Beware of unscrupulous operators passing themselves off as "experienced" beekeepers, or bee removal specialists, who illegally use hazardous pesticides to kill bees. They are not trained or licensed to apply pesticides to your home or property and are putting people at risk of exposure to dangerous chemicals. They kill your bees and leave a toxic mess of dead bees and a torn apart building for you to clean up. Some claiming to have a pest control operator's license, have a "private" or "limited" license which allows them to use pesticides only on their farm or bee yard. In Florida, legal operators license numbers will begin with a pre-fix of "JB."
Licensed pest control operators may attempt to control bees using pesticides, but most are not trained in bee control, do not remove the comb, and frequently drive the bees deeper into your home.
For the homeowner to clean up...
broken blocks, ripped out insulation, torn fencing,
These were done by a "beekeeper" using pesticides illegally.
We don't operate this way!
For the homeowner to clean up...
pile of dead bees, reeking toxic pesticide.
Pesticides are a poor choice for bee control. Physical removal is the only sure solution.
Small Hive Beetle Maggots
When the bees are dead or in a weakened state from pesticide application, the Small Hive Beetle, which is very hard to kill, lays millions of eggs on the comb and dead bees. These eggs hatch into maggots which also causes the honey in the comb to ferment producing a sour smell which will permeate the house and last for weeks to months. The fermenting honey then runs down the walls, ruining drywall, and staining ceilings. The maggots become so numerous they actually boil over dropping out of walls trying to find their way outside to pupate in the ground. The comb must be removed!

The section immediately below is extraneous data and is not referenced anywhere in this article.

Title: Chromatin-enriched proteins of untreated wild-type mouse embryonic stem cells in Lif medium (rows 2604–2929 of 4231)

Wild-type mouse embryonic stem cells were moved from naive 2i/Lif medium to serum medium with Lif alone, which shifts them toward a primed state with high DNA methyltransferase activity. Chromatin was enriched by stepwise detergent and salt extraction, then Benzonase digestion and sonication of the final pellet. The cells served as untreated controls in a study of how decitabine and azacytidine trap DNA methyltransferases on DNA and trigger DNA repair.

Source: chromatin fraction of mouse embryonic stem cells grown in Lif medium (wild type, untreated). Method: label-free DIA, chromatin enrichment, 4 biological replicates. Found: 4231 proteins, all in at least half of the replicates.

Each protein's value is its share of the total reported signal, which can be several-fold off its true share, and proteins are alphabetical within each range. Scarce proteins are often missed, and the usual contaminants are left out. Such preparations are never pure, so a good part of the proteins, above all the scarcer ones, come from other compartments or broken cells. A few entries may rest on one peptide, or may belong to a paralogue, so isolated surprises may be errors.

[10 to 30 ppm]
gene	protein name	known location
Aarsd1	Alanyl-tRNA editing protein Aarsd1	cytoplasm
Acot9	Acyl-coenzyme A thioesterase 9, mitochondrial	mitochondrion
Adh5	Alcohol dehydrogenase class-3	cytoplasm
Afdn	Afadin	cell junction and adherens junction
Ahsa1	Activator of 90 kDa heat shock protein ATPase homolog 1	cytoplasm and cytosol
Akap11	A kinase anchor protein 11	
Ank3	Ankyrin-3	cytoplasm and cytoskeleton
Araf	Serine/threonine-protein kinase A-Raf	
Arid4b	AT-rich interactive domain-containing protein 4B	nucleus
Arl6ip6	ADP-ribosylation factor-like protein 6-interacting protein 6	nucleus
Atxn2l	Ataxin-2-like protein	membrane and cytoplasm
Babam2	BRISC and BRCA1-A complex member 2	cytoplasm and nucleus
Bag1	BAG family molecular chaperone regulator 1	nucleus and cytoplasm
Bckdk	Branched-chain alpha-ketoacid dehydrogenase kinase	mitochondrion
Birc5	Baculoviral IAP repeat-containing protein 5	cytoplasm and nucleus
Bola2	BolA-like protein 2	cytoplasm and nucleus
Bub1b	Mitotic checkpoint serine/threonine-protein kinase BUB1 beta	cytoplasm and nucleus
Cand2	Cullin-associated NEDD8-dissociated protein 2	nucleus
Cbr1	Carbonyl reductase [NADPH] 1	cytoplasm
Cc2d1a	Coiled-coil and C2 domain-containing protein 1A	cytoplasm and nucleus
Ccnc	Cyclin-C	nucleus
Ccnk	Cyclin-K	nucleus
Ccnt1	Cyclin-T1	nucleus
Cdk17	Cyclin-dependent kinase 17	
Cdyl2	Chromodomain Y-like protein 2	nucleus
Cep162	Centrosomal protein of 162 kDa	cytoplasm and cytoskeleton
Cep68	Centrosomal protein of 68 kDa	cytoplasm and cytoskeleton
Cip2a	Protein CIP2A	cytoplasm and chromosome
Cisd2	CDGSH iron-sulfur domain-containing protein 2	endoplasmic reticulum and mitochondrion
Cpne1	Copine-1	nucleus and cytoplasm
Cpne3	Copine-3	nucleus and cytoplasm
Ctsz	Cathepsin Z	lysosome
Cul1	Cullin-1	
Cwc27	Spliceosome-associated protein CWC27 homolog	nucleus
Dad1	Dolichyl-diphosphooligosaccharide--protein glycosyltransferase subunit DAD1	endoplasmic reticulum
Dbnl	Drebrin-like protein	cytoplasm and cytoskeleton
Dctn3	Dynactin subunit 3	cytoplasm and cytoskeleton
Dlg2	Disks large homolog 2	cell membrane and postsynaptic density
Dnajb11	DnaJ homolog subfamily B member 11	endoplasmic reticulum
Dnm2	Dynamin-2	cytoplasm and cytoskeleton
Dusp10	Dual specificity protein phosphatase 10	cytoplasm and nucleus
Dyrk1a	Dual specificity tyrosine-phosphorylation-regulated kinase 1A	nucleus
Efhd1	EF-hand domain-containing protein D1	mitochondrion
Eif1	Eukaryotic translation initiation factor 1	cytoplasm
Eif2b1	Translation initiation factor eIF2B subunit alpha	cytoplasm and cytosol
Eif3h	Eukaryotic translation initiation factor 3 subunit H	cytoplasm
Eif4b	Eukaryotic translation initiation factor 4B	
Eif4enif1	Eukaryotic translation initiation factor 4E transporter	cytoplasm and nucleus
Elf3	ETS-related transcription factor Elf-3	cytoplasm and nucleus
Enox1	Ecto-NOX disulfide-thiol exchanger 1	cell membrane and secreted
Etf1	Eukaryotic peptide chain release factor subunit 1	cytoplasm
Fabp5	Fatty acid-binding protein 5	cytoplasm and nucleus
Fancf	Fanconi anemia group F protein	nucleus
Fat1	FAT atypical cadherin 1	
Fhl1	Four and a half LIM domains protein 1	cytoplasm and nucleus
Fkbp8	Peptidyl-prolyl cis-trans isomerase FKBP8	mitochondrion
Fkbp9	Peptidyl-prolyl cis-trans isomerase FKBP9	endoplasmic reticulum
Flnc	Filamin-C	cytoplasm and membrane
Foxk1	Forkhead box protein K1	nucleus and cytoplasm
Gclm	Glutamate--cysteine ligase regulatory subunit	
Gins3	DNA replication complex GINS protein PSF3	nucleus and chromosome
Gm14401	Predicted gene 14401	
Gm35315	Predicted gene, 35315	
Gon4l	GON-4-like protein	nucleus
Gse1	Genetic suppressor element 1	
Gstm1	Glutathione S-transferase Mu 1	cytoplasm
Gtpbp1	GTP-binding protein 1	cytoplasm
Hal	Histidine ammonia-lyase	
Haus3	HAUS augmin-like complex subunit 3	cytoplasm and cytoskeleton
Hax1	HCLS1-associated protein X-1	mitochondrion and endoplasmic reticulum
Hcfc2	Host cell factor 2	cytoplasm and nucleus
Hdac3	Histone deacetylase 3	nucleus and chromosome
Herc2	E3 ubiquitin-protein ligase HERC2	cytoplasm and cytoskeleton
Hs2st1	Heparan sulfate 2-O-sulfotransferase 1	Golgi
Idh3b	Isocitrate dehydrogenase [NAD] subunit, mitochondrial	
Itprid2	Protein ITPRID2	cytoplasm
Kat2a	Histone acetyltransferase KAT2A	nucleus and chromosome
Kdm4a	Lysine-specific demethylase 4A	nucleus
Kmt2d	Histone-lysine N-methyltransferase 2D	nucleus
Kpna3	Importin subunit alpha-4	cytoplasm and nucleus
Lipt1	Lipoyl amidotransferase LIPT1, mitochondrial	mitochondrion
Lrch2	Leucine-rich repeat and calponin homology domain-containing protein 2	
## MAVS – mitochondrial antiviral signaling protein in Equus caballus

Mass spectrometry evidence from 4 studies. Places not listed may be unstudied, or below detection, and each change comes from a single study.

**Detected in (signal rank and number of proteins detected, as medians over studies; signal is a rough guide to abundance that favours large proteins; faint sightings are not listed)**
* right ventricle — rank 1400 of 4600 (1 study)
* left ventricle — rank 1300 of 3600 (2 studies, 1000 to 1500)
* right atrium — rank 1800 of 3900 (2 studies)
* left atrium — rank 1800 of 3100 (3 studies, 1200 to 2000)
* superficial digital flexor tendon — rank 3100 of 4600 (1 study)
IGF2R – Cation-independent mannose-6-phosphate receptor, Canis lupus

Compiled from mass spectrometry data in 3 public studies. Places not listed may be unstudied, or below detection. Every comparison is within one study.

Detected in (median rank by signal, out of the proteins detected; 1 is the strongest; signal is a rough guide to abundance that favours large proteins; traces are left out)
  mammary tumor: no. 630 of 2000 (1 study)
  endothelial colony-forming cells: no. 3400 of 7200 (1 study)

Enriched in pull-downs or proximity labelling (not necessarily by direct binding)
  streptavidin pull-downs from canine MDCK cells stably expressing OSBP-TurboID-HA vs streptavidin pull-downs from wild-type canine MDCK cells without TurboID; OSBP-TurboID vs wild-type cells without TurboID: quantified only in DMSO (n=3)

Black goo of rotting dead bees and fermenting honey.
Bees keep the temperature of the hive at 92 degrees F. When they are dead or weakened the unripened honey begins to leak out of the comb, some of the comb falls and this mixes with dead bees and droppings from the wax moths to form a black goo with the smell of dead bees and sour, fermenting honey. This goo can persist in walls for years. Killing the bees with poison, (usually not successful) does nothing to remove the rotting comb and dead bees. These must be physically removed. Why pay twice --once for a pest control application and again for a hive removal specialist? Or worse, for rebuilding walls and studs ruined by seeping honey!
Wax moth cocoons and old dry comb.
Wax moth maggots feed on old comb producing webs and black droppings and then dig grooves into wood to attach their cocoons. They then emerge as moths and repeat the cycle. This can cause structural damage and weaken studs and joists. The old dry comb is attractive to any bees looking for a new home and a new bee infestation will start again.
Toxic powder overhead to fall on people and be inhaled. Piles of dead bees and toxic powder in the soffit. Thriving bees just moved deeper into the building, found another entrance, and built new comb. We had to wear hazmat respirators and protection as we cleaned up this mess! The bees were thriving as they had moved away from the toxic powder. We removed the bees and comb and you can see lots of live bees waiting to be removed after we took out the last of the comb.